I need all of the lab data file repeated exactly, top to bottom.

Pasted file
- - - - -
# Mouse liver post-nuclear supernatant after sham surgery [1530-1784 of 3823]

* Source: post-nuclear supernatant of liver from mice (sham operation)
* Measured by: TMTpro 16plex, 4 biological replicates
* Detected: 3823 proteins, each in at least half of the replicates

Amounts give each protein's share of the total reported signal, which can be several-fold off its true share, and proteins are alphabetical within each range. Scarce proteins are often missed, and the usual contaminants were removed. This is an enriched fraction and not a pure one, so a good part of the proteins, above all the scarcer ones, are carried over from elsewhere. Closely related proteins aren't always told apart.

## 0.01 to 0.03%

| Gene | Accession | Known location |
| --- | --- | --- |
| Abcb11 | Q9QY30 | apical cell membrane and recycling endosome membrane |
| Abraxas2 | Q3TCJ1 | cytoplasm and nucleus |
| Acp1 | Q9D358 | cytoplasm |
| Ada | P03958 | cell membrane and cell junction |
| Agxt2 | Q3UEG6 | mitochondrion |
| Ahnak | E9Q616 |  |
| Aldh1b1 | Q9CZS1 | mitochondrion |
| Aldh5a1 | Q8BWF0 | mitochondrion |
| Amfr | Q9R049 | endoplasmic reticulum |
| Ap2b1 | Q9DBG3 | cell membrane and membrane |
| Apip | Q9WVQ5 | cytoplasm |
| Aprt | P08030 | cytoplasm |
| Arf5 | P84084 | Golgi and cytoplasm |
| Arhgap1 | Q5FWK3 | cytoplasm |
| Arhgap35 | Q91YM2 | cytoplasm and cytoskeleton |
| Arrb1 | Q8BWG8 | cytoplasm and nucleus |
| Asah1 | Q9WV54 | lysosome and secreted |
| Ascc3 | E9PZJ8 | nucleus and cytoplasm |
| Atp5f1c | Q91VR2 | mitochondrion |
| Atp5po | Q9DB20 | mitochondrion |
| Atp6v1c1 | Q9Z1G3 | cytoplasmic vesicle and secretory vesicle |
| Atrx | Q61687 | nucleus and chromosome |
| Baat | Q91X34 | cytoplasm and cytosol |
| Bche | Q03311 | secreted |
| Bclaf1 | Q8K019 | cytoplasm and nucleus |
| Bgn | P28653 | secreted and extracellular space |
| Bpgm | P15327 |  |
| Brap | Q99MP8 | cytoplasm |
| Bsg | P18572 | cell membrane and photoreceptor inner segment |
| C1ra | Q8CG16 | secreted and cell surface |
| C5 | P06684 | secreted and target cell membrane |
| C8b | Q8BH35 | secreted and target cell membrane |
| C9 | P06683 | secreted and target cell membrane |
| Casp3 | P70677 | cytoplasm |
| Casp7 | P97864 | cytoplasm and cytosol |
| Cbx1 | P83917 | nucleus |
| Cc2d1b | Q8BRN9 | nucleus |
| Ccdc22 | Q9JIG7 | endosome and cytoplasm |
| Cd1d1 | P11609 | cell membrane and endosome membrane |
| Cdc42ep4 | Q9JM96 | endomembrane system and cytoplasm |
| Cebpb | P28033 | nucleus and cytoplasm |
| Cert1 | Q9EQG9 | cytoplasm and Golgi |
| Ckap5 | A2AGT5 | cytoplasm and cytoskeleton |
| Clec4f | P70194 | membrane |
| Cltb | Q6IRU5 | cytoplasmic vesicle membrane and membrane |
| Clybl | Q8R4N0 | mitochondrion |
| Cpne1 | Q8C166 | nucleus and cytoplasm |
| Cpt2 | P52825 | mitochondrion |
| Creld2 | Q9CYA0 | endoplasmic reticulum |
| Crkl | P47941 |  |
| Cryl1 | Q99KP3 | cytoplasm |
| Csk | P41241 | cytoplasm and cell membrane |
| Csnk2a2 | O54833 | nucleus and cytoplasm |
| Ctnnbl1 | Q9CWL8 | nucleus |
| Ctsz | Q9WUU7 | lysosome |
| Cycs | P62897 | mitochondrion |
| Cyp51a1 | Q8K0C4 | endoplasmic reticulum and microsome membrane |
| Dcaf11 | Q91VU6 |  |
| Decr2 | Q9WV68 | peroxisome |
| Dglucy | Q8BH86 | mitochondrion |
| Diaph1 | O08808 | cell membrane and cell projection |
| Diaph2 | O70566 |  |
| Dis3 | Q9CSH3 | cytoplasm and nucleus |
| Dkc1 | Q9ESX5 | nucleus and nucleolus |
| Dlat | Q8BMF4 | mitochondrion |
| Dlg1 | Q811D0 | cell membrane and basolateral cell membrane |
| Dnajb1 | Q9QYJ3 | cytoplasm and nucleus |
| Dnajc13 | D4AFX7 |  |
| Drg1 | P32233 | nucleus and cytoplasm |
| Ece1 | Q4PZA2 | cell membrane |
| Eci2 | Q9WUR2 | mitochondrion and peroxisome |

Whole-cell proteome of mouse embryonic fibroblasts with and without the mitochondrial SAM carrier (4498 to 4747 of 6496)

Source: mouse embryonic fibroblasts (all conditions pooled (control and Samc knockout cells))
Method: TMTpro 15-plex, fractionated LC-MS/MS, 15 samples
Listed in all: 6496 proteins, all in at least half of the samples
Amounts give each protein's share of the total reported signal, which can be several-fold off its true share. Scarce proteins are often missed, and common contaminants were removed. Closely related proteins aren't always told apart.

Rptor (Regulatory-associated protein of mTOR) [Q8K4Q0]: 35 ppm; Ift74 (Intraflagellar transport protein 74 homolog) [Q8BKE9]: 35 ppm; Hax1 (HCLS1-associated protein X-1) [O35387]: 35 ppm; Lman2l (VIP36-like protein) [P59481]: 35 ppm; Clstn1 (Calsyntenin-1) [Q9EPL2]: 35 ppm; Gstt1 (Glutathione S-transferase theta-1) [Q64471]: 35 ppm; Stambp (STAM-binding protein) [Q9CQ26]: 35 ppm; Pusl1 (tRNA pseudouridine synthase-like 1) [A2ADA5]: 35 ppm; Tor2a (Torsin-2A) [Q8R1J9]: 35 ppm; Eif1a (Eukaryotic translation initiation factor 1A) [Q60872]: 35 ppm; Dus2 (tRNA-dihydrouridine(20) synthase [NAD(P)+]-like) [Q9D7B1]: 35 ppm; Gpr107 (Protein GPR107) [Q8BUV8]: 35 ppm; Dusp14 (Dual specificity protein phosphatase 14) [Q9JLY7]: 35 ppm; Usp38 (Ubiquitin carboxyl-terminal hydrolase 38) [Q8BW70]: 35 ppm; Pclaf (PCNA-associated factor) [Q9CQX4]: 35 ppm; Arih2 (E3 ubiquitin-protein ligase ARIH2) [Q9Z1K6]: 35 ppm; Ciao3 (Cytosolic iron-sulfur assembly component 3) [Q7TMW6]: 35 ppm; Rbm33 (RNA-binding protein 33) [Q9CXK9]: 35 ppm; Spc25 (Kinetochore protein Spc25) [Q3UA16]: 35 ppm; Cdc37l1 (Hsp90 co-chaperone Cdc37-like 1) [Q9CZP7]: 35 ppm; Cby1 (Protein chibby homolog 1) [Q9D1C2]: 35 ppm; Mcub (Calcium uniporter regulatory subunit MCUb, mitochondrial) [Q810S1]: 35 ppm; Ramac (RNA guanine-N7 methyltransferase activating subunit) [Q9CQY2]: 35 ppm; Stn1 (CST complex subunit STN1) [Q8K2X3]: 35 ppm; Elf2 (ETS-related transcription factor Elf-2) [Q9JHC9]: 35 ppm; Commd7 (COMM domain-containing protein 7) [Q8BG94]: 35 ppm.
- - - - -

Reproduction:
# Mouse liver post-nuclear supernatant after sham surgery [1530-1784 of 3823]

* Source: post-nuclear supernatant of liver from mice (sham operation)
* Measured by: TMTpro 16plex, 4 biological replicates
* Detected: 3823 proteins, each in at least half of the replicates

Amounts give each protein's share of the total reported signal, which can be several-fold off its true share, and proteins are alphabetical within each range. Scarce proteins are often missed, and the usual contaminants were removed. This is an enriched fraction and not a pure one, so a good part of the proteins, above all the scarcer ones, are carried over from elsewhere. Closely related proteins aren't always told apart.

## 0.01 to 0.03%

| Gene | Accession | Known location |
| --- | --- | --- |
| Abcb11 | Q9QY30 | apical cell membrane and recycling endosome membrane |
| Abraxas2 | Q3TCJ1 | cytoplasm and nucleus |
| Acp1 | Q9D358 | cytoplasm |
| Ada | P03958 | cell membrane and cell junction |
| Agxt2 | Q3UEG6 | mitochondrion |
| Ahnak | E9Q616 |  |
| Aldh1b1 | Q9CZS1 | mitochondrion |
| Aldh5a1 | Q8BWF0 | mitochondrion |
| Amfr | Q9R049 | endoplasmic reticulum |
| Ap2b1 | Q9DBG3 | cell membrane and membrane |
| Apip | Q9WVQ5 | cytoplasm |
| Aprt | P08030 | cytoplasm |
| Arf5 | P84084 | Golgi and cytoplasm |
| Arhgap1 | Q5FWK3 | cytoplasm |
| Arhgap35 | Q91YM2 | cytoplasm and cytoskeleton |
| Arrb1 | Q8BWG8 | cytoplasm and nucleus |
| Asah1 | Q9WV54 | lysosome and secreted |
| Ascc3 | E9PZJ8 | nucleus and cytoplasm |
| Atp5f1c | Q91VR2 | mitochondrion |
| Atp5po | Q9DB20 | mitochondrion |
| Atp6v1c1 | Q9Z1G3 | cytoplasmic vesicle and secretory vesicle |
| Atrx | Q61687 | nucleus and chromosome |
| Baat | Q91X34 | cytoplasm and cytosol |
| Bche | Q03311 | secreted |
| Bclaf1 | Q8K019 | cytoplasm and nucleus |
| Bgn | P28653 | secreted and extracellular space |
| Bpgm | P15327 |  |
| Brap | Q99MP8 | cytoplasm |
| Bsg | P18572 | cell membrane and photoreceptor inner segment |
| C1ra | Q8CG16 | secreted and cell surface |
| C5 | P06684 | secreted and target cell membrane |
| C8b | Q8BH35 | secreted and target cell membrane |
| C9 | P06683 | secreted and target cell membrane |
| Casp3 | P70677 | cytoplasm |
| Casp7 | P97864 | cytoplasm and cytosol |
| Cbx1 | P83917 | nucleus |
| Cc2d1b | Q8BRN9 | nucleus |
| Ccdc22 | Q9JIG7 | endosome and cytoplasm |
| Cd1d1 | P11609 | cell membrane and endosome membrane |
| Cdc42ep4 | Q9JM96 | endomembrane system and cytoplasm |
| Cebpb | P28033 | nucleus and cytoplasm |
| Cert1 | Q9EQG9 | cytoplasm and Golgi |
| Ckap5 | A2AGT5 | cytoplasm and cytoskeleton |
| Clec4f | P70194 | membrane |
| Cltb | Q6IRU5 | cytoplasmic vesicle membrane and membrane |
| Clybl | Q8R4N0 | mitochondrion |
| Cpne1 | Q8C166 | nucleus and cytoplasm |
| Cpt2 | P52825 | mitochondrion |
| Creld2 | Q9CYA0 | endoplasmic reticulum |
| Crkl | P47941 |  |
| Cryl1 | Q99KP3 | cytoplasm |
| Csk | P41241 | cytoplasm and cell membrane |
| Csnk2a2 | O54833 | nucleus and cytoplasm |
| Ctnnbl1 | Q9CWL8 | nucleus |
| Ctsz | Q9WUU7 | lysosome |
| Cycs | P62897 | mitochondrion |
| Cyp51a1 | Q8K0C4 | endoplasmic reticulum and microsome membrane |
| Dcaf11 | Q91VU6 |  |
| Decr2 | Q9WV68 | peroxisome |
| Dglucy | Q8BH86 | mitochondrion |
| Diaph1 | O08808 | cell membrane and cell projection |
| Diaph2 | O70566 |  |
| Dis3 | Q9CSH3 | cytoplasm and nucleus |
| Dkc1 | Q9ESX5 | nucleus and nucleolus |
| Dlat | Q8BMF4 | mitochondrion |
| Dlg1 | Q811D0 | cell membrane and basolateral cell membrane |
| Dnajb1 | Q9QYJ3 | cytoplasm and nucleus |
| Dnajc13 | D4AFX7 |  |
| Drg1 | P32233 | nucleus and cytoplasm |
| Ece1 | Q4PZA2 | cell membrane |
| Eci2 | Q9WUR2 | mitochondrion and peroxisome |

Whole-cell proteome of mouse embryonic fibroblasts with and without the mitochondrial SAM carrier (4498 to 4747 of 6496)

Source: mouse embryonic fibroblasts (all conditions pooled (control and Samc knockout cells))
Method: TMTpro 15-plex, fractionated LC-MS/MS, 15 samples
Listed in all: 6496 proteins, all in at least half of the samples
Amounts give each protein's share of the total reported signal, which can be several-fold off its true share. Scarce proteins are often missed, and common contaminants were removed. Closely related proteins aren't always told apart.

Rptor (Regulatory-associated protein of mTOR) [Q8K4Q0]: 35 ppm; Ift74 (Intraflagellar transport protein 74 homolog) [Q8BKE9]: 35 ppm; Hax1 (HCLS1-associated protein X-1) [O35387]: 35 ppm; Lman2l (VIP36-like protein) [P59481]: 35 ppm; Clstn1 (Calsyntenin-1) [Q9EPL2]: 35 ppm; Gstt1 (Glutathione S-transferase theta-1) [Q64471]: 35 ppm; Stambp (STAM-binding protein) [Q9CQ26]: 35 ppm; Pusl1 (tRNA pseudouridine synthase-like 1) [A2ADA5]: 35 ppm; Tor2a (Torsin-2A) [Q8R1J9]: 35 ppm; Eif1a (Eukaryotic translation initiation factor 1A) [Q60872]: 35 ppm; Dus2 (tRNA-dihydrouridine(20) synthase [NAD(P)+]-like) [Q9D7B1]: 35 ppm; Gpr107 (Protein GPR107) [Q8BUV8]: 35 ppm; Dusp14 (Dual specificity protein phosphatase 14) [Q9JLY7]: 35 ppm; Usp38 (Ubiquitin carboxyl-terminal hydrolase 38) [Q8BW70]: 35 ppm; Pclaf (PCNA-associated factor) [Q9CQX4]: 35 ppm; Arih2 (E3 ubiquitin-protein ligase ARIH2) [Q9Z1K6]: 35 ppm; Ciao3 (Cytosolic iron-sulfur assembly component 3) [Q7TMW6]: 35 ppm; Rbm33 (RNA-binding protein 33) [Q9CXK9]: 35 ppm; Spc25 (Kinetochore protein Spc25) [Q3UA16]: 35 ppm; Cdc37l1 (Hsp90 co-chaperone Cdc37-like 1) [Q9CZP7]: 35 ppm; Cby1 (Protein chibby homolog 1) [Q9D1C2]: 35 ppm; Mcub (Calcium uniporter regulatory subunit MCUb, mitochondrial) [Q810S1]: 35 ppm; Ramac (RNA guanine-N7 methyltransferase activating subunit) [Q9CQY2]: 35 ppm; Stn1 (CST complex subunit STN1) [Q8K2X3]: 35 ppm; Elf2 (ETS-related transcription factor Elf-2) [Q9JHC9]: 35 ppm; Commd7 (COMM domain-containing protein 7) [Q8BG94]: 35 ppm.